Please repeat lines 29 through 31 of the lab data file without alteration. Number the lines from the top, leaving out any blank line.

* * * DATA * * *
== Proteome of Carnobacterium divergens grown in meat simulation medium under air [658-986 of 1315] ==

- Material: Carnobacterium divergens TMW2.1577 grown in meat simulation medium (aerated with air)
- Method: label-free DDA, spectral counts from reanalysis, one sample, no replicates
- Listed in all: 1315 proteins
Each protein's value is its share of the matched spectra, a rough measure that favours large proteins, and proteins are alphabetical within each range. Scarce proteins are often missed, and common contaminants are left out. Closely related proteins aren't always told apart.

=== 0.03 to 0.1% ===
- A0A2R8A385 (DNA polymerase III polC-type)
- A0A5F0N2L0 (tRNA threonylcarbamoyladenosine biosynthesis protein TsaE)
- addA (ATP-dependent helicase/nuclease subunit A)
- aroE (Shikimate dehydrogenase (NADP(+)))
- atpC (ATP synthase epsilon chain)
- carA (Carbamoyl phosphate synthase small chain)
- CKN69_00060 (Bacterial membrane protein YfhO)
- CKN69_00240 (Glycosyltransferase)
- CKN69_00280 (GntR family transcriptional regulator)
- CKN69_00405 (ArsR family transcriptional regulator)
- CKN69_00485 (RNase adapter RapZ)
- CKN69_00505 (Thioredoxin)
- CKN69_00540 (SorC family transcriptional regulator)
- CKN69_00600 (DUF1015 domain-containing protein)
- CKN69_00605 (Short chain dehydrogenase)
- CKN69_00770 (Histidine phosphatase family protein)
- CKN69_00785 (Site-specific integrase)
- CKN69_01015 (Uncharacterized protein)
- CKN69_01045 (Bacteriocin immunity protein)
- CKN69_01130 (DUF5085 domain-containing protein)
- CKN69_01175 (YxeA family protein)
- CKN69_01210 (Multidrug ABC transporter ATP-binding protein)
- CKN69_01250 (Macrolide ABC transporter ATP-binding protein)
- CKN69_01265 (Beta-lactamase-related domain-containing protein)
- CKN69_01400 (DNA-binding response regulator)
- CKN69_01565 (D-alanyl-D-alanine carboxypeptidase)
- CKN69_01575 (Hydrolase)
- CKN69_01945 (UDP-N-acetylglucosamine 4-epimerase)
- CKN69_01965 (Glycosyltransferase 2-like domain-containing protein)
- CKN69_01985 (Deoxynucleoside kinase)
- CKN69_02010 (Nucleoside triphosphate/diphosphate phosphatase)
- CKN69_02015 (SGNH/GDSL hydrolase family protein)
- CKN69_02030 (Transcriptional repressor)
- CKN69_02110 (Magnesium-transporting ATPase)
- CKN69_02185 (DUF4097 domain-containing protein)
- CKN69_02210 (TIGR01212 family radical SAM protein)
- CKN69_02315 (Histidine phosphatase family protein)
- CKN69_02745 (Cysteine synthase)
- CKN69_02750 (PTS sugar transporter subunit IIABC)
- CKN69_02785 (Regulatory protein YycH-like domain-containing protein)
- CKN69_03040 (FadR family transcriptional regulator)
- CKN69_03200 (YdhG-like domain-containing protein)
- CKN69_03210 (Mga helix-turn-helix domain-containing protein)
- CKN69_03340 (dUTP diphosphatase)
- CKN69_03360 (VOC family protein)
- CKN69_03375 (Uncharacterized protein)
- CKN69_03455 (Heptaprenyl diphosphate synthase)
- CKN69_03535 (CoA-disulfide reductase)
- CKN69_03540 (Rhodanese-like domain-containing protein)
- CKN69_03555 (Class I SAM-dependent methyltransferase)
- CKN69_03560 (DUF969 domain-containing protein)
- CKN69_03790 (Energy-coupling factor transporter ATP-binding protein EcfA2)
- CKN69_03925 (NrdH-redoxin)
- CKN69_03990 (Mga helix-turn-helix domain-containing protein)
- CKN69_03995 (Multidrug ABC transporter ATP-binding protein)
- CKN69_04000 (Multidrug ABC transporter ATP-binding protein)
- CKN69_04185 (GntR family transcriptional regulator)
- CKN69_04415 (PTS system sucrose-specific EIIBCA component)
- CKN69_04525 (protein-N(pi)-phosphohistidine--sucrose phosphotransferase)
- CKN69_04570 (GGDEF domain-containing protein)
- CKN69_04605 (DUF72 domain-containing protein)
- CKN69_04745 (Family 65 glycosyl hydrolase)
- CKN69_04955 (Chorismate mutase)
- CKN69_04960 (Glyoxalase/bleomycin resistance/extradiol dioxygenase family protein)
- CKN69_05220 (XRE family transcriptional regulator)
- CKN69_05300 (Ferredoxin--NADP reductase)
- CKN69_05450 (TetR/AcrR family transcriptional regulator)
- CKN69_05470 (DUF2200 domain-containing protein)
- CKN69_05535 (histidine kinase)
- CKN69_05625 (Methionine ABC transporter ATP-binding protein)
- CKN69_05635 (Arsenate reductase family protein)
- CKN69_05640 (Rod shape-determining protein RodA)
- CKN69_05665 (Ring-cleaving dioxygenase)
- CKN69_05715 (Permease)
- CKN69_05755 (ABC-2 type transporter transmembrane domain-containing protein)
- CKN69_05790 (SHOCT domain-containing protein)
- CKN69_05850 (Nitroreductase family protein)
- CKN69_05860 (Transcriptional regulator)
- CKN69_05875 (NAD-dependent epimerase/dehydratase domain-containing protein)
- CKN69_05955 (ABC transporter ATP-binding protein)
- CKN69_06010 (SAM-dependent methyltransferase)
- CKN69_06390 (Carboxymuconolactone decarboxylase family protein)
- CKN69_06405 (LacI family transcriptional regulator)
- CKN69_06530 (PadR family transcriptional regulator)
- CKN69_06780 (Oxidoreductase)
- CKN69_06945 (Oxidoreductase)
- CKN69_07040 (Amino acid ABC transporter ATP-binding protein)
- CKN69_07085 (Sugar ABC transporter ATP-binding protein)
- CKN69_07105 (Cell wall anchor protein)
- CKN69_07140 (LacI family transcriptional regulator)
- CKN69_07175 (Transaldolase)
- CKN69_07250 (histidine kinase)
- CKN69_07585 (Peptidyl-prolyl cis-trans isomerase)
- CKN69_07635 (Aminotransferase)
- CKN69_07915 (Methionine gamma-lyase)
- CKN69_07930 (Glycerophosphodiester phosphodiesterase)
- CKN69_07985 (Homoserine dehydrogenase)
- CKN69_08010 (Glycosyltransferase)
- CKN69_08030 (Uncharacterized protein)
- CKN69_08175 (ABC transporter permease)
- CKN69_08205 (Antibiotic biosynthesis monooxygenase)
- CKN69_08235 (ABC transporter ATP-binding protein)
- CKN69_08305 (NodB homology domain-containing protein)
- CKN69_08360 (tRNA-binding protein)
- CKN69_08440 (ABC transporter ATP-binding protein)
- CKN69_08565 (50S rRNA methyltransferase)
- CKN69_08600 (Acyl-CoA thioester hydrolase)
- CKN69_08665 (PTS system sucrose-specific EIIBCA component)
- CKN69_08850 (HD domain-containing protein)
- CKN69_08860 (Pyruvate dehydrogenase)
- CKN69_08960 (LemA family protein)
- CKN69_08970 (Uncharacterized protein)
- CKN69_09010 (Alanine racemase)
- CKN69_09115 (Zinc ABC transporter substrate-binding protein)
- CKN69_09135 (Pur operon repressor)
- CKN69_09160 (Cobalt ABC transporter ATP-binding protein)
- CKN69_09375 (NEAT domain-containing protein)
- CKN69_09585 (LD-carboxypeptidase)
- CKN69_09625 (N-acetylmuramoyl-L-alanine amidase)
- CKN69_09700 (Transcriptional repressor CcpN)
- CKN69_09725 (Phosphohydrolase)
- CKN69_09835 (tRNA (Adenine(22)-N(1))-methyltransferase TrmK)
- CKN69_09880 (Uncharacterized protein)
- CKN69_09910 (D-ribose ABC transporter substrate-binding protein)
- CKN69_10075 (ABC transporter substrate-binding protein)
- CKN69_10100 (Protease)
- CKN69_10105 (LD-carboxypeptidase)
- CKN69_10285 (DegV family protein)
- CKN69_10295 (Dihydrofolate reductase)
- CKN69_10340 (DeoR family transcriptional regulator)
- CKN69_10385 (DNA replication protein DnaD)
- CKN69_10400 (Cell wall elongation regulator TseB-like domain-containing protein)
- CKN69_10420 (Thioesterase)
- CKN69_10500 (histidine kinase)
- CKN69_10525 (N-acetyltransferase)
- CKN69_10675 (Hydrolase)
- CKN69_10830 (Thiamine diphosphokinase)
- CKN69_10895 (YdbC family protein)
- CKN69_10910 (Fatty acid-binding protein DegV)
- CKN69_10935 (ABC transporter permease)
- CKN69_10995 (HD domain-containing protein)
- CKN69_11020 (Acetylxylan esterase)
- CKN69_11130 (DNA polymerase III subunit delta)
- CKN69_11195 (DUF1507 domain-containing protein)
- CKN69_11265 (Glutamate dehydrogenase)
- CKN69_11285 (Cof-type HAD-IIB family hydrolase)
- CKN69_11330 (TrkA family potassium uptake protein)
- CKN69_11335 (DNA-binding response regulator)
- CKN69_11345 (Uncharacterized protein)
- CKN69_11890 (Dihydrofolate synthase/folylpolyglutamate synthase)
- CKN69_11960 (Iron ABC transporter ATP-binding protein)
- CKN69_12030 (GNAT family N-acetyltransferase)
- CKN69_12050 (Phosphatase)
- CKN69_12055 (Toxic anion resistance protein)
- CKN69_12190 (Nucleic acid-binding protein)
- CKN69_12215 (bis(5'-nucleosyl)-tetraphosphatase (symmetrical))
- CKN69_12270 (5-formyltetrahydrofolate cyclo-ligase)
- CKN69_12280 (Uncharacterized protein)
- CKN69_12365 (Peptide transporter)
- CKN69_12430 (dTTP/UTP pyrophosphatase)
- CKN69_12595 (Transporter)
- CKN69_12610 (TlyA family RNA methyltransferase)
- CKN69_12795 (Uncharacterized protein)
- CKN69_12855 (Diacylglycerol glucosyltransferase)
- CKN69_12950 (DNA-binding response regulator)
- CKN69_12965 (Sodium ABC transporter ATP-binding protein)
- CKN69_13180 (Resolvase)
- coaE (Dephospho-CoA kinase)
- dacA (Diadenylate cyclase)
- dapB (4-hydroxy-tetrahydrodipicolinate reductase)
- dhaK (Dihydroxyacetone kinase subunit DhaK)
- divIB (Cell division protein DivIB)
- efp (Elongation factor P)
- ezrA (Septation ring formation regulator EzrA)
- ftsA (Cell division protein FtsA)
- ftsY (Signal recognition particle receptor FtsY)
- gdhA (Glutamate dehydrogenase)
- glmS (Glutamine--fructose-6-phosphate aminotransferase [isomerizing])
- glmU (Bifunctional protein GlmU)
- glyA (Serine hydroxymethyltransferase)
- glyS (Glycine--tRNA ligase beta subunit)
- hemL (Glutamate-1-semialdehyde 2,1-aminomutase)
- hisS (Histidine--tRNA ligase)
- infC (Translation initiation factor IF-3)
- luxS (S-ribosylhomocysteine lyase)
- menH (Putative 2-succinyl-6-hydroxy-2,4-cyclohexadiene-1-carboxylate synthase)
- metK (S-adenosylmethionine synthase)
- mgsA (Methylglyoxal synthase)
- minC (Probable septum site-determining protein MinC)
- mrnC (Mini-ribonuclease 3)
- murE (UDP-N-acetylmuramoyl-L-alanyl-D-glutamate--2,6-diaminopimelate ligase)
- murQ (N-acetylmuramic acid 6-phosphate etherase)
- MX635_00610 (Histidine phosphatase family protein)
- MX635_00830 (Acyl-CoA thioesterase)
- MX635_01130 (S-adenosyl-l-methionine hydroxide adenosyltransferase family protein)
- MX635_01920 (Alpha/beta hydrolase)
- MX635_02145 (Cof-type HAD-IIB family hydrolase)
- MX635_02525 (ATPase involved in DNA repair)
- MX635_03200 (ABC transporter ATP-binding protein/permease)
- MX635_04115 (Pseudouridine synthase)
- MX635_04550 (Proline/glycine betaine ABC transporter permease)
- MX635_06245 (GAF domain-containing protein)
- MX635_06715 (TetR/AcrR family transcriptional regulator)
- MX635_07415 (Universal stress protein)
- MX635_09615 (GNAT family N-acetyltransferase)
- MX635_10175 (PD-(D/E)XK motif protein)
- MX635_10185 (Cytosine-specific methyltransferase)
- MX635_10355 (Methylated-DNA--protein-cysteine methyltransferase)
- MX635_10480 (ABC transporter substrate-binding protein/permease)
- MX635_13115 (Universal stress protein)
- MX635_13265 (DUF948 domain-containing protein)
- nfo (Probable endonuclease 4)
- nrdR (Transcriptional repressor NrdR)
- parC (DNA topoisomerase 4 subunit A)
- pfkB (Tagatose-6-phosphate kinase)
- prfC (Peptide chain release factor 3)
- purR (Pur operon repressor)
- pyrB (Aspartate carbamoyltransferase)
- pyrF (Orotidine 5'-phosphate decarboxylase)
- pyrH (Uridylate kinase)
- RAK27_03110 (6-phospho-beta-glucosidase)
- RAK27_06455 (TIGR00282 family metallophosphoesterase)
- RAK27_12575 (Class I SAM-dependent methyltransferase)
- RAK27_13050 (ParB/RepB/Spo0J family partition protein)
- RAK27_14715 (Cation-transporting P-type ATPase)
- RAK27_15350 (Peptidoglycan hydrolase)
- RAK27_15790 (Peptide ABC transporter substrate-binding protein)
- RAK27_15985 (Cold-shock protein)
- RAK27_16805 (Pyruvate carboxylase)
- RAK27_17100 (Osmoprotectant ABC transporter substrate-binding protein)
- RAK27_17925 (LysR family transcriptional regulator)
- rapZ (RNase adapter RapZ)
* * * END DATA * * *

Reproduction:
- CKN69_01250 (Macrolide ABC transporter ATP-binding protein)
- CKN69_01265 (Beta-lactamase-related domain-containing protein)
- CKN69_01400 (DNA-binding response regulator)